Given the chance, meat will kill you. We try to contain its dangers with a whole range of precautions but all it takes is for meat to be poorly butchered, inadequately cooked or left out of the fridge a little too long and it will show its true colours. The overwhelming majority of all food poisoning in the UK originates from animal produce and there are millions of cases and hundreds of deaths caused by meat every year. Nor can care in the kitchen protect us from all of meat’s risks - BSE spread unobserved for many years in the cattle population and even today we do not know how many people may have contracted CJD as a result. Globally, the epidemic may have only just begun: experts fear that countries like China may harbour the disease and be unwilling to admit to its existence for fear of the economic consequences. New diseases are constantly emerging: the killer infection E. coli 0157 only evolved in the last few decades and wasn’t identified until the 1980s, after it had already claimed human lives - something it continues to do. Meanwhile, the routine administration of antibiotics to billions of farmed animals has contributed to the emergence of so-called “superbugs” – antibiotic-resistant bacteria which are a major and growing threat to human health. Antibiotic-resistance, like bird flu, foot-and-mouth and BSE, does not respect borders: what other diseases which were created or exacerbated by human interference are out there waiting to be discovered? In a global meat and livestock marketplace, our health and welfare is at the mercy of too many business interests, too may incompetent, neglectful or indifferent governments and too much luck.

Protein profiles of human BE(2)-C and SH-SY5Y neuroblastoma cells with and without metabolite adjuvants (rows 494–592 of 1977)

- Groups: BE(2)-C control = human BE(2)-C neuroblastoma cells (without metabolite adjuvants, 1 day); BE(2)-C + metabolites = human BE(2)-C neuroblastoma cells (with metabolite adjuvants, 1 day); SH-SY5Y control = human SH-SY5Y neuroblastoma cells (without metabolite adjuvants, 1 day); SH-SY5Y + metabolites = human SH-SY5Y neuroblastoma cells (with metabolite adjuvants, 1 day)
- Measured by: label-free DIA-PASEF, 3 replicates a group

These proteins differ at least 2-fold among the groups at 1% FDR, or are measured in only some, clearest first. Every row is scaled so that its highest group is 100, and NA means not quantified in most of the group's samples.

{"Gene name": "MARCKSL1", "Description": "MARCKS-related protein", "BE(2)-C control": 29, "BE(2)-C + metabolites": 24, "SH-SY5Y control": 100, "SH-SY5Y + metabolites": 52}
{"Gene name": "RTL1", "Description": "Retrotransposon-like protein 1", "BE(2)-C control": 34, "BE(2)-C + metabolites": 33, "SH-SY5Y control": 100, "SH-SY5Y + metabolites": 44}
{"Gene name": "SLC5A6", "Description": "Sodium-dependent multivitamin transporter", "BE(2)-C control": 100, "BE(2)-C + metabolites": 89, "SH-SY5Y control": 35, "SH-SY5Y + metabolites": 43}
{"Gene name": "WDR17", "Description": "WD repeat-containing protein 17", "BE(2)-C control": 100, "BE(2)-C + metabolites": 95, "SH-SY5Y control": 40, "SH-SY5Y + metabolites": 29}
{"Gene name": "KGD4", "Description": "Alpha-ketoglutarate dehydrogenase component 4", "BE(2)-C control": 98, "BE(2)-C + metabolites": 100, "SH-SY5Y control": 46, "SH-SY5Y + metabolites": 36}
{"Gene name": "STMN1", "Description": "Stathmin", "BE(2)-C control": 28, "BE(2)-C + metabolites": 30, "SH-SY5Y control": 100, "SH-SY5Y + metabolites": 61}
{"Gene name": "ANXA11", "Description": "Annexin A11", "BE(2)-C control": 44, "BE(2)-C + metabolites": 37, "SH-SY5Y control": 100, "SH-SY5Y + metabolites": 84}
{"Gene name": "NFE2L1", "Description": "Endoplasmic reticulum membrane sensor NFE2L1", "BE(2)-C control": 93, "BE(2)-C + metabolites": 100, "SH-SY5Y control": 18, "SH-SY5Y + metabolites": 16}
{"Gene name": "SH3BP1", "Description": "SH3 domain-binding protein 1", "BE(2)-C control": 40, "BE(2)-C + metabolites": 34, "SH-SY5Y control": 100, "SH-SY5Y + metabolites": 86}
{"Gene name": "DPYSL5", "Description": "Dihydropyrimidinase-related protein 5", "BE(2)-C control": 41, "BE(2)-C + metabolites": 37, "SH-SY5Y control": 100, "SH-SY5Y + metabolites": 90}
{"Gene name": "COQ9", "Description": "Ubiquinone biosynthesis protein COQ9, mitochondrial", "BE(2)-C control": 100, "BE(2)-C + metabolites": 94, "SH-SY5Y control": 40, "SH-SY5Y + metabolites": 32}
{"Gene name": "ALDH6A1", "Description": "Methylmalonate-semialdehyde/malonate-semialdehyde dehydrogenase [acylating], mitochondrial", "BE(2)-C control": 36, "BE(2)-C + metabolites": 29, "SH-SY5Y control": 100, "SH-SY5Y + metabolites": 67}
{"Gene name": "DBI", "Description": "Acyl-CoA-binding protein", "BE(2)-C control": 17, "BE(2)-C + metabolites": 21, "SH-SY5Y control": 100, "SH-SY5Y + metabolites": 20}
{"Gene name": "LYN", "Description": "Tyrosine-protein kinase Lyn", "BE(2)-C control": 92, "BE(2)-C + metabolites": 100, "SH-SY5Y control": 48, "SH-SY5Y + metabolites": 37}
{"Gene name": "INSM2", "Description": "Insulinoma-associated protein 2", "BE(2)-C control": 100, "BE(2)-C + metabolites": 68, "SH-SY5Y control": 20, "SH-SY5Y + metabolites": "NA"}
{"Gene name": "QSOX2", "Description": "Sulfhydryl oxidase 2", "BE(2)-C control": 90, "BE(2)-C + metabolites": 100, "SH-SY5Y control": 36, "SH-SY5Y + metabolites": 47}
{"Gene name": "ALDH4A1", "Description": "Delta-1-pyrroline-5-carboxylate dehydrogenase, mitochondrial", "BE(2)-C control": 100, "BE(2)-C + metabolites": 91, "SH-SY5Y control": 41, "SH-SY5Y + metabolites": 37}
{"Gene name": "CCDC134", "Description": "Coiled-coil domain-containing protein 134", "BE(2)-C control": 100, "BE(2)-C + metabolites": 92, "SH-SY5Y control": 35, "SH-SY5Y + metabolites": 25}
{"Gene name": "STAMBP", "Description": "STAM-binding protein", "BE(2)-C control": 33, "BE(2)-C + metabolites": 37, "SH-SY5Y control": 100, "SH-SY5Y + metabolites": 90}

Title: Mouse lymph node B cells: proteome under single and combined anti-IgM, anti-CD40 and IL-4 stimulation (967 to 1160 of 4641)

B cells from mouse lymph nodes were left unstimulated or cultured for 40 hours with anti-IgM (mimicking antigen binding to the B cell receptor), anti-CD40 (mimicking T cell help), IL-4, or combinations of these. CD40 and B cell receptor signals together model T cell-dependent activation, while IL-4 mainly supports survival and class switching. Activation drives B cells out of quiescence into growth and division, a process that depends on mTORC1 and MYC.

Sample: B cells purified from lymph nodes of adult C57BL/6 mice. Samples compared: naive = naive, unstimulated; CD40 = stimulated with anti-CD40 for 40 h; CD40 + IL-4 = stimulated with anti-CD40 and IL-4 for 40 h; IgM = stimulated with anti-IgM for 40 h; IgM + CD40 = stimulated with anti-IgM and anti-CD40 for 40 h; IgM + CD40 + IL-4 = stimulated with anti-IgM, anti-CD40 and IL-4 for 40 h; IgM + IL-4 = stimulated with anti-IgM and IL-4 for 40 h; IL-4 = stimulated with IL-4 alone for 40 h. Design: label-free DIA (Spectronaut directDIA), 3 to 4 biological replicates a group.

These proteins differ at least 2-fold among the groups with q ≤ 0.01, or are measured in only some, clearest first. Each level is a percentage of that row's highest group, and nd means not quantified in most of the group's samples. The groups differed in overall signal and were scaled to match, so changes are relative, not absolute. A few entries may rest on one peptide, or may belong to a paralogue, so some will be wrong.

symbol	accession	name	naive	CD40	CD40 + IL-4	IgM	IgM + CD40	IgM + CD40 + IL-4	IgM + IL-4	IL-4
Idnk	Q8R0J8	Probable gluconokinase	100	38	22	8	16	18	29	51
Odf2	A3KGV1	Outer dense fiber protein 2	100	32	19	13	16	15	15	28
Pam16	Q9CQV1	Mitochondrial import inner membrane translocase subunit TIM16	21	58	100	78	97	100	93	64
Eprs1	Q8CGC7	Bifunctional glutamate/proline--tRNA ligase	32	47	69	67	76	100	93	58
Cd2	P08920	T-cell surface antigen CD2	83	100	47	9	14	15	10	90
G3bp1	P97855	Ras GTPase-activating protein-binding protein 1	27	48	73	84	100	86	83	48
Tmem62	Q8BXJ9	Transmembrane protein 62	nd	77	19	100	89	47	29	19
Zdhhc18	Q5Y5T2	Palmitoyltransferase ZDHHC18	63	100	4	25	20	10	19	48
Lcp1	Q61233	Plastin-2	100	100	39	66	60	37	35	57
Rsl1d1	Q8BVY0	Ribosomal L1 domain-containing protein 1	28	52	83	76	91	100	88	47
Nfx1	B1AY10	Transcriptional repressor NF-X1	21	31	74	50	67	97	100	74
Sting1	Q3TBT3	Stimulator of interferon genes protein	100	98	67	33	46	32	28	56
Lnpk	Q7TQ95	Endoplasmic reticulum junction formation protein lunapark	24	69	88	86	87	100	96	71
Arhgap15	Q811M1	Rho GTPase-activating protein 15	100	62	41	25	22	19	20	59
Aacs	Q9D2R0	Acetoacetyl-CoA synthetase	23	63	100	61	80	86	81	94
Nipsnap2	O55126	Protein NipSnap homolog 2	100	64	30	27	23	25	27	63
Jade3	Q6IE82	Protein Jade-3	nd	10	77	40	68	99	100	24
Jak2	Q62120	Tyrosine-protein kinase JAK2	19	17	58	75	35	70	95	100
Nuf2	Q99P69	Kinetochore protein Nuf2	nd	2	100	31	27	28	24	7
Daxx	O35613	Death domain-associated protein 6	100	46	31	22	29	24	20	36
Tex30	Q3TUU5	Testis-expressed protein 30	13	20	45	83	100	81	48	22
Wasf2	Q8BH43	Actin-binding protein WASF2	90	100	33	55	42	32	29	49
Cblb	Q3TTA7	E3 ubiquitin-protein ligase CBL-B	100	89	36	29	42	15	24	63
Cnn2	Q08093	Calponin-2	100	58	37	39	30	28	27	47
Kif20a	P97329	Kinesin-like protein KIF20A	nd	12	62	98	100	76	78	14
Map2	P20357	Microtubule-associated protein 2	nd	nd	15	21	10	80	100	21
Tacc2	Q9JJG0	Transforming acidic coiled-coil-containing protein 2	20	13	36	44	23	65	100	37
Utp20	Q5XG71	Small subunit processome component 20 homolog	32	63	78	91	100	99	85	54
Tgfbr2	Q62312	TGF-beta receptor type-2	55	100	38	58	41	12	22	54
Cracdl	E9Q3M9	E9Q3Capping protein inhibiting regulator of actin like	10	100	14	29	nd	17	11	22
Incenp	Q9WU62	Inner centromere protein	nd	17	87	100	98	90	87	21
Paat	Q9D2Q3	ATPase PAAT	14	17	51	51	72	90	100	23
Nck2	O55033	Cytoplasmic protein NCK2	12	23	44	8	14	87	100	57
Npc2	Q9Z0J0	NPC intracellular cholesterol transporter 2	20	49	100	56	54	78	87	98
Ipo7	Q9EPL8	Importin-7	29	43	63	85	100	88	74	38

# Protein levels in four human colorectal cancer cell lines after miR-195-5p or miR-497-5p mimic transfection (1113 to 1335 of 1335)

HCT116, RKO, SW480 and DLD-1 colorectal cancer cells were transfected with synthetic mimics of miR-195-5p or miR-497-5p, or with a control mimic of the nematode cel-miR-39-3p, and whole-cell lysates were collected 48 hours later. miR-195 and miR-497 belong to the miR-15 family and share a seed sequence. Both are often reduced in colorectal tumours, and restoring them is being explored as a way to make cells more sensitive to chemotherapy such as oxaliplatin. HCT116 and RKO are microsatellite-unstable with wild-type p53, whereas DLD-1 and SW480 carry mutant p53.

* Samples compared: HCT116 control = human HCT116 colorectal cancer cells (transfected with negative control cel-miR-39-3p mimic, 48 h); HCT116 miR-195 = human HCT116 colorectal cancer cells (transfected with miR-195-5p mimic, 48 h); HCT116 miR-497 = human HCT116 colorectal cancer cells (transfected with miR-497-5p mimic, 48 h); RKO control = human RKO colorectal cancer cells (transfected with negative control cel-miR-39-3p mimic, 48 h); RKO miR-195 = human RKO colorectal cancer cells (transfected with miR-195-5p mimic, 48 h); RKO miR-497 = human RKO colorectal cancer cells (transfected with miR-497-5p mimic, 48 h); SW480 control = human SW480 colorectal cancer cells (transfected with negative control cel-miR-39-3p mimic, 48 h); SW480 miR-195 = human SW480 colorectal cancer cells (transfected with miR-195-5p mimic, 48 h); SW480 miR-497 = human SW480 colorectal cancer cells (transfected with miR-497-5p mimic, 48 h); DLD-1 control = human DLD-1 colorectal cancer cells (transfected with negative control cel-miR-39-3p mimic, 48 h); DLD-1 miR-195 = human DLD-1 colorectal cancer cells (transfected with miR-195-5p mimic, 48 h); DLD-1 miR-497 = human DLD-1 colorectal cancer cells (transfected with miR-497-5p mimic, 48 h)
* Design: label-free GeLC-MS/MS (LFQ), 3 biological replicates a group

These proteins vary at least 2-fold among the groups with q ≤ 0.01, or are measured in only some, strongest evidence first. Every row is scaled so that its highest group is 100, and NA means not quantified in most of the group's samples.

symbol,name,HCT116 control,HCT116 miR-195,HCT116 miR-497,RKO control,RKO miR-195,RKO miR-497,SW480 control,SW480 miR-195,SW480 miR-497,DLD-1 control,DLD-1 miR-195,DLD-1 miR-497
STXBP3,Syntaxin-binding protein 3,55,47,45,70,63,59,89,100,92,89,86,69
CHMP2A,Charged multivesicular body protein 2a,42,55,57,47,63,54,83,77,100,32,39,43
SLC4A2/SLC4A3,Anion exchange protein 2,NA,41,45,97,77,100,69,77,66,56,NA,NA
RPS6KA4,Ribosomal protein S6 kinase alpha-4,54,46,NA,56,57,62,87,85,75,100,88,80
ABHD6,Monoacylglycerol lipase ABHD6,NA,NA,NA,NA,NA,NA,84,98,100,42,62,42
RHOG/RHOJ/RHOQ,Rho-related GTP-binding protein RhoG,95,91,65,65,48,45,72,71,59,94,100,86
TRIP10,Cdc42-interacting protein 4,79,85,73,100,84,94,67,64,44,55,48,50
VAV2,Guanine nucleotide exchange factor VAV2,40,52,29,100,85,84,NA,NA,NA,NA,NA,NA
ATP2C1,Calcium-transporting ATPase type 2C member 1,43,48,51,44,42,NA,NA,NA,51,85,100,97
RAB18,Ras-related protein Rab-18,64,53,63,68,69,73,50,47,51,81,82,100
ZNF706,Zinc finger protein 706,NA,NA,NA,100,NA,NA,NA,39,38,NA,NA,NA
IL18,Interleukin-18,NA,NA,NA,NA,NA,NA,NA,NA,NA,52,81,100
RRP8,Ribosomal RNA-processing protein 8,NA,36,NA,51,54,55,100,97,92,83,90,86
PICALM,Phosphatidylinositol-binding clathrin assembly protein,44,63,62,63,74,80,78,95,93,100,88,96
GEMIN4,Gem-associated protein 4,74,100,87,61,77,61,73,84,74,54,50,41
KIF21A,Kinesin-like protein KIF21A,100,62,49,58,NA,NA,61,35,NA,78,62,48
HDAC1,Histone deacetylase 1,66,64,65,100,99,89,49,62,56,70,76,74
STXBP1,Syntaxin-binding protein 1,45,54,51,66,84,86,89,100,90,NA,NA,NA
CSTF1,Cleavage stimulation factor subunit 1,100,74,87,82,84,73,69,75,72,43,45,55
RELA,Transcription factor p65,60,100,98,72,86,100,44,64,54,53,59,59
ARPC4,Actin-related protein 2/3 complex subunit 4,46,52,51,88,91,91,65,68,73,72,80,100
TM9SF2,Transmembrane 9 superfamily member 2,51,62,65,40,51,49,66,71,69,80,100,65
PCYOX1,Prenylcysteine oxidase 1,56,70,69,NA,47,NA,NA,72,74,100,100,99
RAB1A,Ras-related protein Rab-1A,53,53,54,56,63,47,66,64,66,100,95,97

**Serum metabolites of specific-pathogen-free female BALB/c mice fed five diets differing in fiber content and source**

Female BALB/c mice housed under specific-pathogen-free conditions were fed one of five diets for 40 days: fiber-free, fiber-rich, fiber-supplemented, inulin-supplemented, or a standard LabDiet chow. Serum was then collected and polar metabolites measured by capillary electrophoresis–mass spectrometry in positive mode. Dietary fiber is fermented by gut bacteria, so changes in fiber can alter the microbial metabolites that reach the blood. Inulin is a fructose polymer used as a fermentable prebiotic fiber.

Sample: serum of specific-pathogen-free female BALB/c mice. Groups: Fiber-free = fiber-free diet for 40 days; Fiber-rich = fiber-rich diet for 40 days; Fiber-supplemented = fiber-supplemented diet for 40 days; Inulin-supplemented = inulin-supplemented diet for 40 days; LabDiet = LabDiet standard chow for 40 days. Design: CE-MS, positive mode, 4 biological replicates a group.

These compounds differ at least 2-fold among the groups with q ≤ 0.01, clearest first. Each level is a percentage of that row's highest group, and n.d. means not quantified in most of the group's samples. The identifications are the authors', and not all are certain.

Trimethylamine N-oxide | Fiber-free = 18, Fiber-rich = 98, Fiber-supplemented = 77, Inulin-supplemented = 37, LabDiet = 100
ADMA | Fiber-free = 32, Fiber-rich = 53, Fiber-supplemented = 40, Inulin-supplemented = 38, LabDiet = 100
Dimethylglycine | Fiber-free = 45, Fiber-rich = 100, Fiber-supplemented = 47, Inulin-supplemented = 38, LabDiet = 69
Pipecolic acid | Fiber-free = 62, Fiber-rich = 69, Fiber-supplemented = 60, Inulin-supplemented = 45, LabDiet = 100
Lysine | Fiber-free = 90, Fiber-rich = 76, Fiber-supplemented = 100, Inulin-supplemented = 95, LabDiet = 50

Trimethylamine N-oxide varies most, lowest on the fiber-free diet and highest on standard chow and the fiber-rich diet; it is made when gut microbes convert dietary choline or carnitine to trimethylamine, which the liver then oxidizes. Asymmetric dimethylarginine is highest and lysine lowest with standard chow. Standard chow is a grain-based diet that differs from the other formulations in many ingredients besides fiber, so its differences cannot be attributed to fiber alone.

Why, in this day and age of efficient, industrial food production and pre-packaged, processed meat are millions of British people still infected with food-borne illnesses? Why is it that despite all our theoretical knowledge and expertise, illnesses fatal to human beings are allowed to develop and spread on our farms? And why is it that farmed animals themselves suffer from endemic diseases and are so often the victims of devastating epidemics like BSE and bird flu?
This report will show that animal and human diseases are utterly intertwined – that what causes half of all pig carcases to show signs of pneumonia at slaughter also leads to food poisoning; that what causes lameness and heart failure in broiler chickens is implicated in bird flu fatal to human beings; and that mastitis in dairy cows and variant Creutzfeld-Jacob Disease in humans are ultimately symptoms of the same fundamental problem.
As individuals and as a society, we need to look at the processes which put meat on our plates - the hidden and unpalatable reality of the lives and deaths of farmed animals and the flawed and fallible systems which make food products from their flesh. What becomes clear in conducting such an examination is that those processes do not exist to serve consumers or protect animals’ health but are designed solely to fulfil the needs of powerful business interests - interests to whom meat is simply a commodity and for whom meat production is about no more than squeezing costs and boosting profits. But while meat may be a commodity like any other to supermarkets, agribusiness and financial institutions, it is a substance like no other in its origins. What underlies this huge business edifice is still the messy, dirty and shocking business of turning walking, eating, excreting, thinking animals into cuts of meat. From farm, to abattoir, to butchery and packaging, it’s time to peel back the wrapping and expose the rot beneath.